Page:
Happy Birthday 25 years old

Head cold

Sam and Daisy at home

When I arrived in Qingdao, my son was accompanied by a miserable head cold. His Chinese girlfriend, Daisy, was also a new, wonderful addition to meet. She had purchased the Chinese OTC (over-the-counter) cold pills Sam was taking.  I took his head cold with me to Chengdu.

I felt lousy!  Absolutely I was NOT going to be the planned panda bear caretaker for a day.  It was too great of a risk.   I might pass onto the panda bears, what my son passed onto me.  I agreed that I could see the pandas, but no hands on care.

Having checked I had no fever, my guide in Chengdu called Daisy.  He got the OTC product name and off we went to a pharmacy.   I also wanted a nasal spray, something like Afrin, to help me breathe.  I got something, but the clerk and my guide were confused; they never heard of using a nasal spray for congestion.  So Happy Birthday to me!  China Highlights surprised me with a birthday cake.  Somehow I managed a half day, taking as many pictures as possible of the endangered panda bears.

The panda bears are endangered

They have been here for 3 million years

Only 1600 panda bears are left

The next morning I felt like I should be dead.  Went to brush my teeth, saw my tongue was totally black and thought “Yup, I’m going to die.”  The hotel staff took me to hospital #1 across the street (what we would call a walk-in clinic).  They looked at my tongue and sent me to hospital #2.  It was a cab ride away, but a hospital by US standards with English speaking physicians.  They knew right away the black tongue was from the nasal spray.  That spray was putrid; I had only used it twice.  I was given two other Chinese medications and released.   I had classic flu symptoms, except no fever.

Generally, I stay at 3 star hotels in China, fairly equivalent to 4 stars in the US.  In Chengdu,  www.chinahighlights.com,  felt more comfortable booking me at a 4 star, they knew me well, I was “Sam’s mother.”  I stayed at the Tianfu Sunshine Hotel where I met Ms. Sara, young, caring, and kind.

Sara was a waitress in the hotel restaurant. Her English was fair, her sensitivity astounding.  I was having lunch, reading a book.  It was a Chinese novel, she had an interest in the book too.  We chatted, Sara sensed something was wrong.  She learned I had just left my only son the day before.  Physically, I sure didn’t look so great either.  There was a wedding taking place in the hotel, she led me through the back entrance. I watched the wedding with other hotel employees, while Sara explained different parts of the ceremony.  Later that evening, she called my room to see how I was feeling.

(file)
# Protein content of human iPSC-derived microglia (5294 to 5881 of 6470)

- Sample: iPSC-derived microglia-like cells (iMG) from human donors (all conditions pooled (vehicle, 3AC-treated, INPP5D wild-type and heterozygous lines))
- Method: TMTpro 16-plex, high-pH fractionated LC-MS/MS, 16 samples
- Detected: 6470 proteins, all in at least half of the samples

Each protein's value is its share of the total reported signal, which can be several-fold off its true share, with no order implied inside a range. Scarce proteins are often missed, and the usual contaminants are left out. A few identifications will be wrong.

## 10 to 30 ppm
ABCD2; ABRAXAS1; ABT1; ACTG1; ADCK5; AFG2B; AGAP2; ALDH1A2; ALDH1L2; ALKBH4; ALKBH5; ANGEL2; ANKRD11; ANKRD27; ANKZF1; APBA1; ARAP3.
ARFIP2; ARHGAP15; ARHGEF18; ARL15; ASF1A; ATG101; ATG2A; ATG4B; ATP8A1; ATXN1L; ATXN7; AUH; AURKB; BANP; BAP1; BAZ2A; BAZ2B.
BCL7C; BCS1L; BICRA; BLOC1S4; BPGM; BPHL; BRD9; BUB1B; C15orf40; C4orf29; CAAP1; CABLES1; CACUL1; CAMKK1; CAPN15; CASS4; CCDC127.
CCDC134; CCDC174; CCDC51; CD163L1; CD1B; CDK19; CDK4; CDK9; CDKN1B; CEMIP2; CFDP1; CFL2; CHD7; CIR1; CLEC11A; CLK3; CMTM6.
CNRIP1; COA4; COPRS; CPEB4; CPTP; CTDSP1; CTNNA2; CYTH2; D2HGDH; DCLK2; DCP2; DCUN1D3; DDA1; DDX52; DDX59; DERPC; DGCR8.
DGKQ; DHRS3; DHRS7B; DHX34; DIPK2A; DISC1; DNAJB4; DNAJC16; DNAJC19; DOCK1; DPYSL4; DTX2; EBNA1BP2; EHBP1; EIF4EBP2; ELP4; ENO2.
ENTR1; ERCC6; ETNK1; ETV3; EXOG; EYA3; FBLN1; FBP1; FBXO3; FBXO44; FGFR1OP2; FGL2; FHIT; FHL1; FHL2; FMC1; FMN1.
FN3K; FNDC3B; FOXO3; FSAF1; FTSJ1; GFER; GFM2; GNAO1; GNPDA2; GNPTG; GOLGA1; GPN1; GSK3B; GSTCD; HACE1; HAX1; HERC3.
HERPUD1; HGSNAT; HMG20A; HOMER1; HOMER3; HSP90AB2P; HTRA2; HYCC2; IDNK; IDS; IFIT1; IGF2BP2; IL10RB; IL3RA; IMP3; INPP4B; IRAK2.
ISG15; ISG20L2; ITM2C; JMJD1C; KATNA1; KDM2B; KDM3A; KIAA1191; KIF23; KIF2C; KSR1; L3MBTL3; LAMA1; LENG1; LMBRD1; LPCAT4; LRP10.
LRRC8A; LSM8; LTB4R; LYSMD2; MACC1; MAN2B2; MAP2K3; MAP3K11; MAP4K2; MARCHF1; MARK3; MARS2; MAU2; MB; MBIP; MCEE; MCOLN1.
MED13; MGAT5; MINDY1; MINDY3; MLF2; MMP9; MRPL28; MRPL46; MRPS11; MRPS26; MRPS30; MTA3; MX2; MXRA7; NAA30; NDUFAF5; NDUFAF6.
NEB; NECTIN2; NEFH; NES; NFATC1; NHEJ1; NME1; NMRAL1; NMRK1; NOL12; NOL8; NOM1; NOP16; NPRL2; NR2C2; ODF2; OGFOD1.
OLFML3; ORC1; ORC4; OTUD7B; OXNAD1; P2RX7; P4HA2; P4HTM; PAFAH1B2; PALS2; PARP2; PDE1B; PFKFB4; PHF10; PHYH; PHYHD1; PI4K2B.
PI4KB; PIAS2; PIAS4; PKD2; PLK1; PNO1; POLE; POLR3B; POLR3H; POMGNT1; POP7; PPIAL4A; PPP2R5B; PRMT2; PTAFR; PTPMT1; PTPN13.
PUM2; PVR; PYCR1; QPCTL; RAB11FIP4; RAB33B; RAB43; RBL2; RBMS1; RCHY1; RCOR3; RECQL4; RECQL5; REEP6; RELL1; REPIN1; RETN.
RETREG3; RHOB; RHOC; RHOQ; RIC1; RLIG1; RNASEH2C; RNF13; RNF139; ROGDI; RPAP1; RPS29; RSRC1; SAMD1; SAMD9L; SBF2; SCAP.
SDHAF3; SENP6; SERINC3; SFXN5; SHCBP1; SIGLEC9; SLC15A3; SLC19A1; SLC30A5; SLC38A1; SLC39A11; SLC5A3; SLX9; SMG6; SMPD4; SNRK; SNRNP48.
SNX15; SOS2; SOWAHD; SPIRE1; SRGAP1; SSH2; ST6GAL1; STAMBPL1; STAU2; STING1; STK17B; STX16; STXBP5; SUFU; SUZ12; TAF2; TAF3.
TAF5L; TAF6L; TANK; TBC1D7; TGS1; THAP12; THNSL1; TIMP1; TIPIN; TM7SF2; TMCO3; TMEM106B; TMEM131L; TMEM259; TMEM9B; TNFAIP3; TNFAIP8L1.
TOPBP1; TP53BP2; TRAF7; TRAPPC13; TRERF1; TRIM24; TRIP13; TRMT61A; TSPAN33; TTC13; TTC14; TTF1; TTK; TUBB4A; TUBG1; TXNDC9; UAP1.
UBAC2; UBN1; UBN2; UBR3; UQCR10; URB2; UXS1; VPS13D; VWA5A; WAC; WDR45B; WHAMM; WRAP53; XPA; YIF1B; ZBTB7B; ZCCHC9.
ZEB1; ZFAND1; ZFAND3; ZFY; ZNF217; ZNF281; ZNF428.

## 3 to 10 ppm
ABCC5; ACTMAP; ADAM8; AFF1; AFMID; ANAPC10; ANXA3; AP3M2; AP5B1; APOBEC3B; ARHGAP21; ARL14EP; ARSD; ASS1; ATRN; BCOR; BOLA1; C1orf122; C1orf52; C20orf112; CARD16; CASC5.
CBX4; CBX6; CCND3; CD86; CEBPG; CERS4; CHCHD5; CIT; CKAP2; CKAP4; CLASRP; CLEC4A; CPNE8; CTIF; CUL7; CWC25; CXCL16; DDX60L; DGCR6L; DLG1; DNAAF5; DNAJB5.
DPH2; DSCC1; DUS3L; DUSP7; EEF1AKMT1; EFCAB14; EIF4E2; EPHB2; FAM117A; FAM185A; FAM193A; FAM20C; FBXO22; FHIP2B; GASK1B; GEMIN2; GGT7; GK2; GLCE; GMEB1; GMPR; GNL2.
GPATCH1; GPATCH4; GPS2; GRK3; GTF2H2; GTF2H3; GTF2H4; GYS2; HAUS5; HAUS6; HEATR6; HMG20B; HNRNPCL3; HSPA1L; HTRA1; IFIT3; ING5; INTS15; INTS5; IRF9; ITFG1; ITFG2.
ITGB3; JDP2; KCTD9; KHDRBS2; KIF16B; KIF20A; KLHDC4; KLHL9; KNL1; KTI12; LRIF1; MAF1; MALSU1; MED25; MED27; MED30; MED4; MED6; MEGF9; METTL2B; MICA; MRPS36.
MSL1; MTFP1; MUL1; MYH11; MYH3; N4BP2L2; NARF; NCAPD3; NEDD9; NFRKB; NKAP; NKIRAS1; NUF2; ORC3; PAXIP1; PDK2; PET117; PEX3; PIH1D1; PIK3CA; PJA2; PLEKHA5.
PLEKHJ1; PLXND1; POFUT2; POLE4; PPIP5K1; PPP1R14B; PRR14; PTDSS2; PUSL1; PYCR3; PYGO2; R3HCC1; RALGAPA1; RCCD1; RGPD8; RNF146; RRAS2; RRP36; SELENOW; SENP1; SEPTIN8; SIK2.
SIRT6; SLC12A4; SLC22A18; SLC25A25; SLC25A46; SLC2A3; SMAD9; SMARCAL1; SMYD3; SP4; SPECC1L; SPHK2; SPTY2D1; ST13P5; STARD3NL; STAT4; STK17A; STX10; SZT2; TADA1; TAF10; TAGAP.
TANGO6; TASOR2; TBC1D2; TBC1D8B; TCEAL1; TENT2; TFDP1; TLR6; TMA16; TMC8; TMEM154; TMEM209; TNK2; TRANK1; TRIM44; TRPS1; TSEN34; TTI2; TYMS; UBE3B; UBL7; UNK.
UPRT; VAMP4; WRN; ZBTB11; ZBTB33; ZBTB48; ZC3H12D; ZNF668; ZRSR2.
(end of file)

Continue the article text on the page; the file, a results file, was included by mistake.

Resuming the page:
Another day while sitting outside, Sara came by.  We chatted again, she gave me her cell phone number just in case.  The morning I decided “Yup, I’m going to die”, I threw on some clothes and went down to the restaurant.  I found Sara, showed her my tongue.  She stopped serving, found the hotel manager, who took over from there. When I eventually returned later, a warm bowl of congee was in my room.  The rest of the day was sleeping and packing, I had a flight to catch the next morning back to the US.

That evening, back in bed, Sara quietly came to my room.  She sat gently on the side of my bed.  Carefully she peeled, cut, and hand-fed me apples.  That was the last time I saw Sara.  When I checked out the next morning, it was her day off.

Twice I have traveled alone in China.   I’ve seen The Great Wall, Terracotta Warriors, and a whole lot more.  By traveling alone, I have had one-on-one experiences with Chinese people.  There were others, with different, meaningful memories.  This time I want the whole wide world to know.  In Chengdu, China there is one, special, young Chinese waitress with a tender heart, known only to me as Ms. Sara.  If you see her, you have met an angel on earth.

 

Final Port of Call – Yichang August 22, 2010